My mother loved us so much, she went out and got more.

Thanks, Mom. More than you know. More than I ever say, actually. And to everyone else out there, adoption is one of those things that you really should consider...on either end of the equation.

The Good Son

Dick Cheney thinks Rush Limbaugh is a better Republican than Colin Powell. My question is simple: Why is a man with an approval rating in the low 20's deciding who is and who is not a "good Republican" anyway?

Answer that for me and I'll tell you why the Democrats will continue to run the country.

Your Lips Say No, But Your Eyes Say No

You really do have to admire Fred Barnes for the consistency and depth of his level of reality denial.
Improving the party's image is a worthy cause, but it isn't what Republicans ought to be emphasizing right now. They have a more important mission: to be the party of no. And not just a party that bucks Obama and Democrats on easy issues like releasing Gitmo terrorists in this country, but one committed to aggressive, attention-grabbing opposition to the entire Obama agenda.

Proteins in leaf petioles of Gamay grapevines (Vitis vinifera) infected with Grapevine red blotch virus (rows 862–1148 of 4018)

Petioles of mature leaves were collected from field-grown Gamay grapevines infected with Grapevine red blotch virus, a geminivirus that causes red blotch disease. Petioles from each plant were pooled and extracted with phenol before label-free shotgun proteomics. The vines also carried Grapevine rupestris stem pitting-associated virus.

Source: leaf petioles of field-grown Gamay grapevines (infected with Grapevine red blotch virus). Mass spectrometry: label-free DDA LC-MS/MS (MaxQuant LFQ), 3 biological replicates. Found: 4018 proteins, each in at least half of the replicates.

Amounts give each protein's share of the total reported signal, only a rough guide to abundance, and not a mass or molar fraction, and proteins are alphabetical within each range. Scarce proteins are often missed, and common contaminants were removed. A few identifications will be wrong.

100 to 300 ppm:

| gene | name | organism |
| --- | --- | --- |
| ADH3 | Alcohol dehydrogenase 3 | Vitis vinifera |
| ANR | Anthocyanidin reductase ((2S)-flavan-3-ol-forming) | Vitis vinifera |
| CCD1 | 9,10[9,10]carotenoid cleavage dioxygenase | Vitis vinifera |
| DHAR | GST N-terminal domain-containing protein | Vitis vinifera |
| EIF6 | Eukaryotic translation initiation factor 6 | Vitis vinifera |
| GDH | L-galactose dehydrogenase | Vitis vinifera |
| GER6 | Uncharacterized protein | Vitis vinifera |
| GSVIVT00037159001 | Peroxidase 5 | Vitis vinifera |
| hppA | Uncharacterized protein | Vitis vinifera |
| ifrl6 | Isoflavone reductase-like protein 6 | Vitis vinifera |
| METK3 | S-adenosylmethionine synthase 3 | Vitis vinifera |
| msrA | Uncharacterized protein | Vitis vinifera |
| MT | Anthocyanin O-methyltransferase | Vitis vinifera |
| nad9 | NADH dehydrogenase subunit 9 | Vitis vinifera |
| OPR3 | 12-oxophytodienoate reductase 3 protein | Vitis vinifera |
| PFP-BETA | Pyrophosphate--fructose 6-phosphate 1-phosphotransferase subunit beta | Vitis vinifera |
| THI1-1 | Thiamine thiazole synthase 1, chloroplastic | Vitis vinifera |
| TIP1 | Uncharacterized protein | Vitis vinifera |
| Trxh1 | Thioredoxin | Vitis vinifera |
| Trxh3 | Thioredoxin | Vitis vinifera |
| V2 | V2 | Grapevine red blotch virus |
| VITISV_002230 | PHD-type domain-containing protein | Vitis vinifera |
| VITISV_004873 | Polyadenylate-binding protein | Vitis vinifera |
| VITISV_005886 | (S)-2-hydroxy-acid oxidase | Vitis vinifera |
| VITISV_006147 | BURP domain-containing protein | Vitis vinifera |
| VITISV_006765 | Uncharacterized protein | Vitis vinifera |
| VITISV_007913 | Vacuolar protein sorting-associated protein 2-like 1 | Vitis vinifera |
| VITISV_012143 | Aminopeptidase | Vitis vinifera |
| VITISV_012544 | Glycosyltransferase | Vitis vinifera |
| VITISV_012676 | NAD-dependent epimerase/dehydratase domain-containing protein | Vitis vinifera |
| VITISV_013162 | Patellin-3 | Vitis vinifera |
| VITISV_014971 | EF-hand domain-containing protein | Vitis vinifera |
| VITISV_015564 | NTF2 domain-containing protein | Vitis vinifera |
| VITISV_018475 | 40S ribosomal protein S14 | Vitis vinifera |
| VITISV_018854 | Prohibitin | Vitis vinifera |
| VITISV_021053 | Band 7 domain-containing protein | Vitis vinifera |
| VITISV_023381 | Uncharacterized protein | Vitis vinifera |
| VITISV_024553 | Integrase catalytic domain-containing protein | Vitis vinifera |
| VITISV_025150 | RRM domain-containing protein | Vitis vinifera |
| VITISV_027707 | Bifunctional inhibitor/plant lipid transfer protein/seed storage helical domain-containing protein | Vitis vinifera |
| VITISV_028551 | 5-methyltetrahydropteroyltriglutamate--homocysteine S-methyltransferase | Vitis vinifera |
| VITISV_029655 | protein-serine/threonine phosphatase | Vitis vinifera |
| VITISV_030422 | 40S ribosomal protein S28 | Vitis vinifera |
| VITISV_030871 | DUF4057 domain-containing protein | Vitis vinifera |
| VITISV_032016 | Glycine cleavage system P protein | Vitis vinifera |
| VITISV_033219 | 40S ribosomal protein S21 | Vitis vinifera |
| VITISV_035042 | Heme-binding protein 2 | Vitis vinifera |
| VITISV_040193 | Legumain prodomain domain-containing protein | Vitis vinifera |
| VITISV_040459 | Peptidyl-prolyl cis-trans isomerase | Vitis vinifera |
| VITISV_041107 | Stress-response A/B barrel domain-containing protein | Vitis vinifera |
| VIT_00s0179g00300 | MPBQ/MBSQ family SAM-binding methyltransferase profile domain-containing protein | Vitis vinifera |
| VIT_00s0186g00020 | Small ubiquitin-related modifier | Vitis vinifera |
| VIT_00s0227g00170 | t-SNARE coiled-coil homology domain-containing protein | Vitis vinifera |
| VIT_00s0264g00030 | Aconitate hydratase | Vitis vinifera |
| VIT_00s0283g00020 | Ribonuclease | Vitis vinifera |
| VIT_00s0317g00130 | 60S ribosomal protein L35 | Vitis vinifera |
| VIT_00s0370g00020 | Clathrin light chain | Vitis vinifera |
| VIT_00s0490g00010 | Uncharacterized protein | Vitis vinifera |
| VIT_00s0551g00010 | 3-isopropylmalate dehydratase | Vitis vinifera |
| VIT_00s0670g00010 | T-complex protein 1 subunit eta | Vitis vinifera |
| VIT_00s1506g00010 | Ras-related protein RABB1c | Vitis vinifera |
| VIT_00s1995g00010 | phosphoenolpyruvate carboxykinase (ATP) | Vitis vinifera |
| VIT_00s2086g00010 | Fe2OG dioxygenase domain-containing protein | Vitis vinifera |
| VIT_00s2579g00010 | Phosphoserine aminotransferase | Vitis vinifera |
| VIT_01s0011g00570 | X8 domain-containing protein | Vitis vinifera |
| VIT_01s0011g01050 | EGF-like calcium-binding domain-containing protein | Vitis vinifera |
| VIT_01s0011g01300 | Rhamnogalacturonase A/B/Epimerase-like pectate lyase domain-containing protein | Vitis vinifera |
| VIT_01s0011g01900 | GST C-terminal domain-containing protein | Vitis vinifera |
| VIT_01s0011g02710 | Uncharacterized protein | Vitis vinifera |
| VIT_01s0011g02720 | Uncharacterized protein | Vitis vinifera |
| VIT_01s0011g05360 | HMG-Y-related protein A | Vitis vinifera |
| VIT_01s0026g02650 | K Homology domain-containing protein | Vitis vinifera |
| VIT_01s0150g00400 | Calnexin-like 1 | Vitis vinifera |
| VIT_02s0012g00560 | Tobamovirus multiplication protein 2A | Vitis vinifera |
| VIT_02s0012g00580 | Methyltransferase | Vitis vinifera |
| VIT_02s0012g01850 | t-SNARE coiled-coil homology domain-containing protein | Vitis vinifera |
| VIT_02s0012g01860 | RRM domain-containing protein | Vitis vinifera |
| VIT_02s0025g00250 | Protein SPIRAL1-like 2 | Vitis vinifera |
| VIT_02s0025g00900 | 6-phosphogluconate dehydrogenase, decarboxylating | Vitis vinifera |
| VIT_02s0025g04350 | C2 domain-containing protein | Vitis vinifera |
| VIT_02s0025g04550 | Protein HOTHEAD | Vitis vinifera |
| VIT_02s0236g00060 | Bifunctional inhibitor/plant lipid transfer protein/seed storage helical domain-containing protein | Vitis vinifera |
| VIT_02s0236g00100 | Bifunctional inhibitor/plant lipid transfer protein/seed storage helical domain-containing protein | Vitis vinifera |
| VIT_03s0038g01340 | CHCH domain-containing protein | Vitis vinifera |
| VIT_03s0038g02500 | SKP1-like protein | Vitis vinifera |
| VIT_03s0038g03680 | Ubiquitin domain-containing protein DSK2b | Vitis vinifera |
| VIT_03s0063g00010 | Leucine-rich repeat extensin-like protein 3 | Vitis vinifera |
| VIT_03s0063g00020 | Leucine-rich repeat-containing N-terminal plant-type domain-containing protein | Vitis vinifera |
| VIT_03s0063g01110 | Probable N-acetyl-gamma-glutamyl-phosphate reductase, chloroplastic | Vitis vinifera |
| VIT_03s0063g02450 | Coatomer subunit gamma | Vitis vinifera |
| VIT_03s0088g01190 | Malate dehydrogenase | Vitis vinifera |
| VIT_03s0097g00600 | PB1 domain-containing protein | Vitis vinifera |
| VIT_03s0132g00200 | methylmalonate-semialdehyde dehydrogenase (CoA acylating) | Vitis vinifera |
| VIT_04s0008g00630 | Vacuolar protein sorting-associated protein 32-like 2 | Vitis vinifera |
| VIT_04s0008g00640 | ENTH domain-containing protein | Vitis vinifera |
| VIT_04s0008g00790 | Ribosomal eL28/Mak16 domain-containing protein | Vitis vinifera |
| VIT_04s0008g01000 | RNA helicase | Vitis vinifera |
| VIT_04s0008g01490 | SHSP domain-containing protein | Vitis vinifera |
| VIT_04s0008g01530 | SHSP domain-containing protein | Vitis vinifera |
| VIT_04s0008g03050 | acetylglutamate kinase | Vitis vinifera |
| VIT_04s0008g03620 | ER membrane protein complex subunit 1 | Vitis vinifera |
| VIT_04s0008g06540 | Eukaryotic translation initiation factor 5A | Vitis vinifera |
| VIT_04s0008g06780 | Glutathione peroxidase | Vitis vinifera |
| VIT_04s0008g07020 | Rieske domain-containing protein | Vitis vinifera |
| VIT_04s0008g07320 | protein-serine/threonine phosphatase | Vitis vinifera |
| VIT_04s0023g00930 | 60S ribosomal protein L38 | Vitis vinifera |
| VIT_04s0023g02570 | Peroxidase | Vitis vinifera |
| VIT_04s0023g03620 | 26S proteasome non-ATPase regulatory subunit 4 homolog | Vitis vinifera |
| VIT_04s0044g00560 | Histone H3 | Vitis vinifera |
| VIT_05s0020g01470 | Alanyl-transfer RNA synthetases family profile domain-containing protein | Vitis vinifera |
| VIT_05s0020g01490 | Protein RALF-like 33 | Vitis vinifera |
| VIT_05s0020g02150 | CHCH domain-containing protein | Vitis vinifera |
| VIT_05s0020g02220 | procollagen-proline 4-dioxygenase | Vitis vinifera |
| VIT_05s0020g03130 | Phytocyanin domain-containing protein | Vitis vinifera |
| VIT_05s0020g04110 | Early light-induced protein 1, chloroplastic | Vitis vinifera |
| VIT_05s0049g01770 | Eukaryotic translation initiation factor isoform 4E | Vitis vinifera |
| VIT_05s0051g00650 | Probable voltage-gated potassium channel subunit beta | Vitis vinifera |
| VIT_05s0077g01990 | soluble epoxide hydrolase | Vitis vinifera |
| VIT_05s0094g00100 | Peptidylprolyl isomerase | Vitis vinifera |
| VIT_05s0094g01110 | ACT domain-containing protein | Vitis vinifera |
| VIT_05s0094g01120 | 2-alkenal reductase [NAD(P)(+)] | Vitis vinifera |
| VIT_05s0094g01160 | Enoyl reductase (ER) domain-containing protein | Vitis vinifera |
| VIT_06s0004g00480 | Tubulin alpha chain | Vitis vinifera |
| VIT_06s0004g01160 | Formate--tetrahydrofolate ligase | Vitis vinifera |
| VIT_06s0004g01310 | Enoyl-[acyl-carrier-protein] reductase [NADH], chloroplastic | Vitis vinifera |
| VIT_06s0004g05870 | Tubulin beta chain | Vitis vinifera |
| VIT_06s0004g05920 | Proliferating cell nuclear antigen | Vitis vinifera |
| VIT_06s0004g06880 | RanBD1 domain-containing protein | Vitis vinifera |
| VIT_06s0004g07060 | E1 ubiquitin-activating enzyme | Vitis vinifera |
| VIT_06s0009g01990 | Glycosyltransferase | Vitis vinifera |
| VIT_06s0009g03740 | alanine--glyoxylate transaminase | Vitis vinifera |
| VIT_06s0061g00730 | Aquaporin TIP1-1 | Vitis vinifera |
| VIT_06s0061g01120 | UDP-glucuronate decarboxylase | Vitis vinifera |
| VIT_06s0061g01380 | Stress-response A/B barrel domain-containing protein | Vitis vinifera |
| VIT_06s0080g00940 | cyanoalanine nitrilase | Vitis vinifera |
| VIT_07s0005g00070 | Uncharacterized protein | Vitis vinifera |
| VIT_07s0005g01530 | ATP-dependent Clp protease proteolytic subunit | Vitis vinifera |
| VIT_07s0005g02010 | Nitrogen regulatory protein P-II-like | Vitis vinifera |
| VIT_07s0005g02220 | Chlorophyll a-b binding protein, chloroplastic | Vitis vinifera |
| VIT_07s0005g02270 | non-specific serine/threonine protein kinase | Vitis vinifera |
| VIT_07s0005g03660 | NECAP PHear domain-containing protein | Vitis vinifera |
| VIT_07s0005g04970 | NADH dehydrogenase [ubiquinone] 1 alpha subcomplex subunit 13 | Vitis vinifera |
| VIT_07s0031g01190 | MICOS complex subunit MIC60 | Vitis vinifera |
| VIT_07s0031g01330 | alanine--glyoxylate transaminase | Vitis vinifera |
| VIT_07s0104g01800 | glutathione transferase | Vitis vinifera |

Many Republicans recoil from being combative adversaries of a popular president. They shouldn't. Opposing Obama across-the-board on his sweeping domestic initiatives makes sense on substance and politics. His policies--on spending, taxes, health care, energy, intervention in the economy, etc.--would change the country in ways most Americans don't believe in. That's the substance. And a year or 18 months from now, after those policies have been picked apart and exposed and possibly defeated, the political momentum is likely to have shifted away from Obama and Democrats.

This scenario has occurred time and again. Why do you think Democrats won the House and Senate in 2006 and bolstered their majorities in 2008? It wasn't because they were more thoughtful, offered compelling alternatives, or had improved their brand. They won because they opposed unpopular policies of President Bush and exploited Republican scandals in Congress. They were highly partisan and not very nice about it.